Energy Audits will also outline any Energy Conservation Measures that are related to heating and cooling. Acting on these measures can include: adding insulation, upgrading windows and doors, weatherproofing, and upgrades to the HVAC system. The Government of Alberta has run various online or instore rebates on building envelope and HVAC upgrades. Check in here to see if there are any current savings for heating/cooling systems:

https://www.efficiencyalberta.ca/residential/

For a larger project, an HVAC contractor can be used to complete the project. If you completed an energy audit, consider following up with the contractor as they often can complete the outlined tasks or have someone else they trust to do the work. Also, the EFCL’s Energy Transition Officer is here to help with contractor vetting. 

 

Water Consumption

  • How can our facilities use less energy to heat water?

Community leagues typically have sporadic hot water usage, so using a hot water tank can waste a lot of energy since the water is constantly being heated but not used. It may be beneficial to upgrade into a tankless (on-demand) water heater which does not have the standby energy losses. On-demand water heater are expensive, so it is best to work with a professional to determine if it will be a good investment for your community league. 

  • How can our facility use less water?

Installing low-flush toilets and low flow faucets/showerheads are water conversation fixtures that also reduce the costs of water to the facility.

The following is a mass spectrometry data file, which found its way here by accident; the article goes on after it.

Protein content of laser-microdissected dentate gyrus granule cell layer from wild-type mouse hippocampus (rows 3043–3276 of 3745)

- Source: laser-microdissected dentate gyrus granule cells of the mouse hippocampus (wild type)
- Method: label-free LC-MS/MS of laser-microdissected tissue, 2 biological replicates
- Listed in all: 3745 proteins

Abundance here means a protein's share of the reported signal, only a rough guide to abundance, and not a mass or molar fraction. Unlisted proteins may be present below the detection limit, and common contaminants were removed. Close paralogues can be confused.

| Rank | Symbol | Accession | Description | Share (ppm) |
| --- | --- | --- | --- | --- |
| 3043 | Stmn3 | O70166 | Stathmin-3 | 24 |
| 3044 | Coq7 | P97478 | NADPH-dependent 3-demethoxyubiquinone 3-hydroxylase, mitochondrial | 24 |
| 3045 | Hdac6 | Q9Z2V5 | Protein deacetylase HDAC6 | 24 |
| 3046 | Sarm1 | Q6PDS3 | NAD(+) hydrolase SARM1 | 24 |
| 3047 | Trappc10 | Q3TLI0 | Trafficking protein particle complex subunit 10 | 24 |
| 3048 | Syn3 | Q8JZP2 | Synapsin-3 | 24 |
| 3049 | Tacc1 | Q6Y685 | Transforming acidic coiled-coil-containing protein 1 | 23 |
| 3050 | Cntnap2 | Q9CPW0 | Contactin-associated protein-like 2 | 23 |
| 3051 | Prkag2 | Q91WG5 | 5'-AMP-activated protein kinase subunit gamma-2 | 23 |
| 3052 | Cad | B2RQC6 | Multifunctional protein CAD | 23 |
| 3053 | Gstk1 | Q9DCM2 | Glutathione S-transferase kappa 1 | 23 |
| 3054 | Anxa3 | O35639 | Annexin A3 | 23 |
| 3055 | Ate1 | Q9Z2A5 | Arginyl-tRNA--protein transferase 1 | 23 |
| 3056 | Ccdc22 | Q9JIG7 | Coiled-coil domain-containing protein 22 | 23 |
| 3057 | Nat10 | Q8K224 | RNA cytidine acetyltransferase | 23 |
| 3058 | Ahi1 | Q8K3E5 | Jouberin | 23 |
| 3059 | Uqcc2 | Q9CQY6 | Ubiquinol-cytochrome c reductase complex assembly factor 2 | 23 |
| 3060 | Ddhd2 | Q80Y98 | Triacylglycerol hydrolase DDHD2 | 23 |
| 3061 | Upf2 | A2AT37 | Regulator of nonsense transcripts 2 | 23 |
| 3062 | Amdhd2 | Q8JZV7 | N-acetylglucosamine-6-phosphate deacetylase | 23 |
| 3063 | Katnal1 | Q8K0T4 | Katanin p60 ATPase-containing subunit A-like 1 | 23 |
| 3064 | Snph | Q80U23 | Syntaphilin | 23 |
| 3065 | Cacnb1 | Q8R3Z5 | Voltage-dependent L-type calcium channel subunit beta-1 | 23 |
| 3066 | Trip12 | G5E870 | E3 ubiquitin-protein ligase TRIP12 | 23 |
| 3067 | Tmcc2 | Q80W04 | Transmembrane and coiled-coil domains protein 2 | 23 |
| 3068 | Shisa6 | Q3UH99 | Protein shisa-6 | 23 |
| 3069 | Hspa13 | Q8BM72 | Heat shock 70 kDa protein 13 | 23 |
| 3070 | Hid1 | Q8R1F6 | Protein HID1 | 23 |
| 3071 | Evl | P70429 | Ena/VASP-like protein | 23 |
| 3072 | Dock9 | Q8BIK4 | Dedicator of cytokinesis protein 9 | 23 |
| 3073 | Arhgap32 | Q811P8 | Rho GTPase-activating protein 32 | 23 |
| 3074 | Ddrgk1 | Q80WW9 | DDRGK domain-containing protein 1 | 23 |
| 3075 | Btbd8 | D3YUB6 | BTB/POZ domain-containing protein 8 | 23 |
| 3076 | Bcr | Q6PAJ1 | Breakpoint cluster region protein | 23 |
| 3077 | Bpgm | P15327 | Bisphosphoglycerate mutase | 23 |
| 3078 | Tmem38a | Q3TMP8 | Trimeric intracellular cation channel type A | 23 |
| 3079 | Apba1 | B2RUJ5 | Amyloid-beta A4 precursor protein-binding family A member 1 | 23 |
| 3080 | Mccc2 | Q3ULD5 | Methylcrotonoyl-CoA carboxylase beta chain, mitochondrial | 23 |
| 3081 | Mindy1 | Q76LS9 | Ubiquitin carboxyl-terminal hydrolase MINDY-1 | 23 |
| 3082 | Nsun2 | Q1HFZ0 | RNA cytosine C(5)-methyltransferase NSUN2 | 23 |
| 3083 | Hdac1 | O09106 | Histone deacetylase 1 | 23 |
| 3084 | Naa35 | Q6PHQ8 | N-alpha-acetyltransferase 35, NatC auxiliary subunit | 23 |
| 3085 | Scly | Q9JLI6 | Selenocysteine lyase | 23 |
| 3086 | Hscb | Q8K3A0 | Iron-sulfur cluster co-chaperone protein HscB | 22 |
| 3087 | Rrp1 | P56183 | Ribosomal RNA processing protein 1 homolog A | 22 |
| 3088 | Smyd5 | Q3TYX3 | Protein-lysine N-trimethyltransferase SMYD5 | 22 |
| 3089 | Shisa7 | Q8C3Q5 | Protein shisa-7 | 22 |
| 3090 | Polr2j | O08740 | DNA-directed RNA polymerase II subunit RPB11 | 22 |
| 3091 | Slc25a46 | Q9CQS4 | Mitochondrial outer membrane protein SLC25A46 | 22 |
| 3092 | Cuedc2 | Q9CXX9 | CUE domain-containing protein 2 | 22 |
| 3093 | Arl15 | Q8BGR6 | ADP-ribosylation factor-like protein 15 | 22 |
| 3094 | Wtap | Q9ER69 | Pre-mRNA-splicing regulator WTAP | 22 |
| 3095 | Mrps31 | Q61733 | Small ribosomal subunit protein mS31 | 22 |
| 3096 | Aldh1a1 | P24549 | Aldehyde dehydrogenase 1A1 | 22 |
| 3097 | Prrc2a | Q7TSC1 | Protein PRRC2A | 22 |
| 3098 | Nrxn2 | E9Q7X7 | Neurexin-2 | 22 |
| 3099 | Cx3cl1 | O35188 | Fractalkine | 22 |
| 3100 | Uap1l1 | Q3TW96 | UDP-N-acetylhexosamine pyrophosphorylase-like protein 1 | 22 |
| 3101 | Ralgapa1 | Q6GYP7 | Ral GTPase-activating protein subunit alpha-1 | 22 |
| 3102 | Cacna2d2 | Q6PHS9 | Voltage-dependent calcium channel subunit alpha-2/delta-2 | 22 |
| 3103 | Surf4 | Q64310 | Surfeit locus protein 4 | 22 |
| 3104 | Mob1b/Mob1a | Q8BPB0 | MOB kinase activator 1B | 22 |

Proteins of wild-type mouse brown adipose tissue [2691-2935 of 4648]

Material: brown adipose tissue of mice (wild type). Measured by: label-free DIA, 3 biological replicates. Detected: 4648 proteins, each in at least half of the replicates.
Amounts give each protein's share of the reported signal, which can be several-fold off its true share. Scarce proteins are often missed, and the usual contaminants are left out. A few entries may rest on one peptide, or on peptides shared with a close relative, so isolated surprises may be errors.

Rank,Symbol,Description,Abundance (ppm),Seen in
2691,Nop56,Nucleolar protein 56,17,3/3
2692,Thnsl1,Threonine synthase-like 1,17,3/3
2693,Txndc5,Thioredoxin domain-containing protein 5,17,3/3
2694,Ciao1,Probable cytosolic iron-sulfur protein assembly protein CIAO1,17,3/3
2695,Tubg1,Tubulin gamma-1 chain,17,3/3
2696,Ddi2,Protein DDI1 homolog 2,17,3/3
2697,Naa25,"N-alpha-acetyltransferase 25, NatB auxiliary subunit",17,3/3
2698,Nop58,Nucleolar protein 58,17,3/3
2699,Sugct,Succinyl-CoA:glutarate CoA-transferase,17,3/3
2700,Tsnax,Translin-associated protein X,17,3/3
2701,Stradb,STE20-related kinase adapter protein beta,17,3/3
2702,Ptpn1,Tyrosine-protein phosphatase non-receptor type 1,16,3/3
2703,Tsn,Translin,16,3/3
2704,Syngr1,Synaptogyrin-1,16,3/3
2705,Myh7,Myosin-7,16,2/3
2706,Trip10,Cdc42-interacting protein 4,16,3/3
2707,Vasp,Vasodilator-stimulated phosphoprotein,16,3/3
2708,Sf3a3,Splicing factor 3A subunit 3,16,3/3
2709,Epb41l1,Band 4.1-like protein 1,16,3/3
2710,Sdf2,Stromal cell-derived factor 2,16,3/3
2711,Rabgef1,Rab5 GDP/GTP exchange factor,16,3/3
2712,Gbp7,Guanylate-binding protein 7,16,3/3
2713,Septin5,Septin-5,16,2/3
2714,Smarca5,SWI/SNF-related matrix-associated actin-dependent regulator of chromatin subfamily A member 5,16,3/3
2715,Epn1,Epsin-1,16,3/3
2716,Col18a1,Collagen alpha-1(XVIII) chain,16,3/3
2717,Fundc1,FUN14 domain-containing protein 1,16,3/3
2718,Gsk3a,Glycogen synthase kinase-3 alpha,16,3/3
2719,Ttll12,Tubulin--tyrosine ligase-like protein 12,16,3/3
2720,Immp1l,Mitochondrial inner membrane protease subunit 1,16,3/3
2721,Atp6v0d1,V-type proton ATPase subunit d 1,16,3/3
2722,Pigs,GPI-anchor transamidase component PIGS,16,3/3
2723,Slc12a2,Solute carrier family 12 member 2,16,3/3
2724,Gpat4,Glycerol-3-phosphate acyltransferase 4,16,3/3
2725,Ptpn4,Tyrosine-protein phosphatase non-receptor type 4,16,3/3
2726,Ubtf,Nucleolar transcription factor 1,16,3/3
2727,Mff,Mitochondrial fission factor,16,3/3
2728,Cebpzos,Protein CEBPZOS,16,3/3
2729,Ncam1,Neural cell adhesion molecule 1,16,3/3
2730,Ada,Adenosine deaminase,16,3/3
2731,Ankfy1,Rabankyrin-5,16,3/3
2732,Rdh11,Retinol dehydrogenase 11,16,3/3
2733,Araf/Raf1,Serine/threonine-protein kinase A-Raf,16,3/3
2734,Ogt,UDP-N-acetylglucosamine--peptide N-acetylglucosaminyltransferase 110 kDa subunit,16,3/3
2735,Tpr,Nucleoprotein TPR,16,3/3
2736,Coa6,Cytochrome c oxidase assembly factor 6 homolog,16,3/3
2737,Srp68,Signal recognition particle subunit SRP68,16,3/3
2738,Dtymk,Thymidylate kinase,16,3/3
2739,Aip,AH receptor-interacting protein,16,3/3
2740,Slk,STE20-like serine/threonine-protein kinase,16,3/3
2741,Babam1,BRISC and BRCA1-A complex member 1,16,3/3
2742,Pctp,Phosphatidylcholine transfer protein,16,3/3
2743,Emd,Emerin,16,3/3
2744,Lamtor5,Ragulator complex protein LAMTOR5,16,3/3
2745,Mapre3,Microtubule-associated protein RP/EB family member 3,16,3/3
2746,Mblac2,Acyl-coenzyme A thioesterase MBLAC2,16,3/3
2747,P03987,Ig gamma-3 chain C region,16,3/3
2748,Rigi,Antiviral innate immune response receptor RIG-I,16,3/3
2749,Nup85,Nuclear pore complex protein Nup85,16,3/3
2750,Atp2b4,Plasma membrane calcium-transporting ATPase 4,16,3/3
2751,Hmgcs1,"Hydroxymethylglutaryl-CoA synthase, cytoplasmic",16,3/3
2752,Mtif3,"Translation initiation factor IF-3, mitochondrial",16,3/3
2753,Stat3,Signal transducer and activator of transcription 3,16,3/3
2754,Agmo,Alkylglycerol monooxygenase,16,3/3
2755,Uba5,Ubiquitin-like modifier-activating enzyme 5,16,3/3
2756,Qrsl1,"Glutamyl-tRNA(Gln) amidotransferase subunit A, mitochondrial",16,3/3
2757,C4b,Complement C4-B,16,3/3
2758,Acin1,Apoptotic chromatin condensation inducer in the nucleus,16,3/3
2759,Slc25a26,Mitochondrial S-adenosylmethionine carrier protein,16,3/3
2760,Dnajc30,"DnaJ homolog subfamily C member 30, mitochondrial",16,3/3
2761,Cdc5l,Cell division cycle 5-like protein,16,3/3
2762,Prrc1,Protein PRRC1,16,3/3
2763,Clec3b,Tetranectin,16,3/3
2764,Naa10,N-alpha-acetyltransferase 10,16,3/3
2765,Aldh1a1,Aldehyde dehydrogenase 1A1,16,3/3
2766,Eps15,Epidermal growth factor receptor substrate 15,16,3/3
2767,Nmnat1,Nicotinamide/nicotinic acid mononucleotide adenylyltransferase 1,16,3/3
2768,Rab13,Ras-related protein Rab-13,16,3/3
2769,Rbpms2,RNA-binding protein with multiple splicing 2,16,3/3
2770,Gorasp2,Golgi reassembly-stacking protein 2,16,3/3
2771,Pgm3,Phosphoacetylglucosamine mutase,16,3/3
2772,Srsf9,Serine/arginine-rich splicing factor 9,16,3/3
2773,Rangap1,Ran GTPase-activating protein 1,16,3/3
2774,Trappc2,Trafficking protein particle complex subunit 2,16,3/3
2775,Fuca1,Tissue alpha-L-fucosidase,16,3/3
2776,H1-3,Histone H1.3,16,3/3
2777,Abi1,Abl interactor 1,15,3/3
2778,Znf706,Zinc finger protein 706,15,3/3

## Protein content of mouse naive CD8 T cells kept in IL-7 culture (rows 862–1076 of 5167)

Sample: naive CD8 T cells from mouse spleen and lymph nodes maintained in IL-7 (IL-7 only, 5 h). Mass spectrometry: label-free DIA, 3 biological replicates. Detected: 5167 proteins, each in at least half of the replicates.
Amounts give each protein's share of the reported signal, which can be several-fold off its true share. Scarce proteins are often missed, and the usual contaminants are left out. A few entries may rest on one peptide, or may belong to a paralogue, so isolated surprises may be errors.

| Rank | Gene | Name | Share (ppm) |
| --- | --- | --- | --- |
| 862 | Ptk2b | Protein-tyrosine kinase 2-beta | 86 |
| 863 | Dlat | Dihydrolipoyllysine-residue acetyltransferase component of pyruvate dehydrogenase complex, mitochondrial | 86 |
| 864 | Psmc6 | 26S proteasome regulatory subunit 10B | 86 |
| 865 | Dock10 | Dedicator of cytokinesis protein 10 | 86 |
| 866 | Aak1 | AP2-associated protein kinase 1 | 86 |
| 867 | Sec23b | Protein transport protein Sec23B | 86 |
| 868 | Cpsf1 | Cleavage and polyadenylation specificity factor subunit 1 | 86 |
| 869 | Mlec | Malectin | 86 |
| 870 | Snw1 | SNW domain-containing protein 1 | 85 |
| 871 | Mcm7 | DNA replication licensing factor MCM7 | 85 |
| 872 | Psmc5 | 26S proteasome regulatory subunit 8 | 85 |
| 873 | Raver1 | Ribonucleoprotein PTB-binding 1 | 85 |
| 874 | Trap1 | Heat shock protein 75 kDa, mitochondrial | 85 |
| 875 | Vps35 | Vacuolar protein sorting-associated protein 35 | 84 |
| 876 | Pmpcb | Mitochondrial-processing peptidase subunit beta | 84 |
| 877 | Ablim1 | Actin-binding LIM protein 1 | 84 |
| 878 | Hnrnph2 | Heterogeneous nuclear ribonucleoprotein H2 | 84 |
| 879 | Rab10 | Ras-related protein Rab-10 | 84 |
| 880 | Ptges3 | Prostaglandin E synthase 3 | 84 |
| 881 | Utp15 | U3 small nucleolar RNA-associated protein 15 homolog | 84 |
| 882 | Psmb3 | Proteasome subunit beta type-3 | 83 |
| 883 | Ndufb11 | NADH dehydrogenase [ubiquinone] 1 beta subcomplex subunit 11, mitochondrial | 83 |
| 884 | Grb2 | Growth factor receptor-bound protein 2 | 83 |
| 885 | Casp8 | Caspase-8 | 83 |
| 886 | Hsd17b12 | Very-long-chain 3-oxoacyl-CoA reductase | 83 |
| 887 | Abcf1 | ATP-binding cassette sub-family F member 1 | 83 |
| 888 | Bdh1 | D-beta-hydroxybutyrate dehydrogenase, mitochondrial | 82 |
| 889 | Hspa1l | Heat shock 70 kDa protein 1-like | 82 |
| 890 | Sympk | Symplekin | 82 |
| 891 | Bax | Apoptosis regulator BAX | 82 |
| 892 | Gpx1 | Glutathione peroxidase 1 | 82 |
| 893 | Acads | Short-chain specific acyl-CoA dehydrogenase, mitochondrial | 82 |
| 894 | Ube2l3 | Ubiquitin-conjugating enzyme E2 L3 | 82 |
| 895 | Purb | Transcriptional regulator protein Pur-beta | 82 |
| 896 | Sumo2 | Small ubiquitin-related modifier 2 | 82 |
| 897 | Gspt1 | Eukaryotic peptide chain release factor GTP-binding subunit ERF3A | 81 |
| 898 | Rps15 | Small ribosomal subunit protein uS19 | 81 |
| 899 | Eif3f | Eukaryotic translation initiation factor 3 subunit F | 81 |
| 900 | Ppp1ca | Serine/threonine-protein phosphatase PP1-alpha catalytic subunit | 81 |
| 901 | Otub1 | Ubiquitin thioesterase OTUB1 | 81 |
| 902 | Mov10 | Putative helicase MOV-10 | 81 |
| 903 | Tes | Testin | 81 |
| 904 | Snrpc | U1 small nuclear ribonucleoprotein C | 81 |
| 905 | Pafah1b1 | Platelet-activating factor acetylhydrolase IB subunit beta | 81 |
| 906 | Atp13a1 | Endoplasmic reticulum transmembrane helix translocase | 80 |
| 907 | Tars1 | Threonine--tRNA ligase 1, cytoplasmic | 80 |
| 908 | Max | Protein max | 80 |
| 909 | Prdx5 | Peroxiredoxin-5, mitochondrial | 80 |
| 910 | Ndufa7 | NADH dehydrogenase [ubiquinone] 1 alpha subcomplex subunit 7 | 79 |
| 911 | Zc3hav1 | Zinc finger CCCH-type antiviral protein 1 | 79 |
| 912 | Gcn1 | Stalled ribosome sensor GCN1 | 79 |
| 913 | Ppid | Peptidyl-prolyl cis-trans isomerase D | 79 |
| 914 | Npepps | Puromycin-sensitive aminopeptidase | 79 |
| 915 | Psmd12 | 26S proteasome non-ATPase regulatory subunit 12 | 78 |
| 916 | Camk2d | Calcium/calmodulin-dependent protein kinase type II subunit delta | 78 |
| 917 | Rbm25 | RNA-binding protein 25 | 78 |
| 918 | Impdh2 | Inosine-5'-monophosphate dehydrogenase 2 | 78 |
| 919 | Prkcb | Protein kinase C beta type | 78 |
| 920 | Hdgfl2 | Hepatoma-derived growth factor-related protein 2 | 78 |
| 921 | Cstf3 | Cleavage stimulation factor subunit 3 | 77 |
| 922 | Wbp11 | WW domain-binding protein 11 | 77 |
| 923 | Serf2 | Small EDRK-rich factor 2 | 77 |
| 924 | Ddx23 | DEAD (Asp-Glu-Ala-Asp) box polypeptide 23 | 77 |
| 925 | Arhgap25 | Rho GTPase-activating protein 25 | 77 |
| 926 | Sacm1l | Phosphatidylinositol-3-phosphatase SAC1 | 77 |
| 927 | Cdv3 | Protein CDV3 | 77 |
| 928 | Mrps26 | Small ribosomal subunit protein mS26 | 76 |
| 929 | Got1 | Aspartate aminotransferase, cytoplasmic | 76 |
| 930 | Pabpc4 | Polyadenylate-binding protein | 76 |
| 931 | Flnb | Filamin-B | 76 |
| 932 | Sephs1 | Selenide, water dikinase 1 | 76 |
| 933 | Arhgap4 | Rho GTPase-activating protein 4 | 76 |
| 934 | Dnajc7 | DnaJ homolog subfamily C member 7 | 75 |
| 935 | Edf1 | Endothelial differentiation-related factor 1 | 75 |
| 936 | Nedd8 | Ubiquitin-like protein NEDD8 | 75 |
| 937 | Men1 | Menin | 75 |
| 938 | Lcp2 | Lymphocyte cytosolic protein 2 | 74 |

Rain barrels to capture and rainwater for irrigation instead of tap water will reduce your water bill as well.

  • How can I reduce water consumption in our facility?

Depending on the scope of the energy audit, there may be upgrades outlined in the audit. Again, consider following up with the contractor that completed the audit to start implementing the conservation methods. The EFCL’s Energy Transition Officer can help with vetting a plumber to make the upgrades happen as well.

The Government of Alberta has run various online or instore rebates on water-efficient appliances  Check in here to see if there are any current savings for heating / cooling systems:

https://www.efficiencyalberta.ca/residential/

 

Solar PV

  • Why should we install solar panels at our facility?

A solar PV system provides a return on investment while reducing your environmental footprint. They supply electricity for years after the initial financial investment has been paid back. Solar PV system also buffers the facility against utility companies’ rate changes and shifting electricity prices.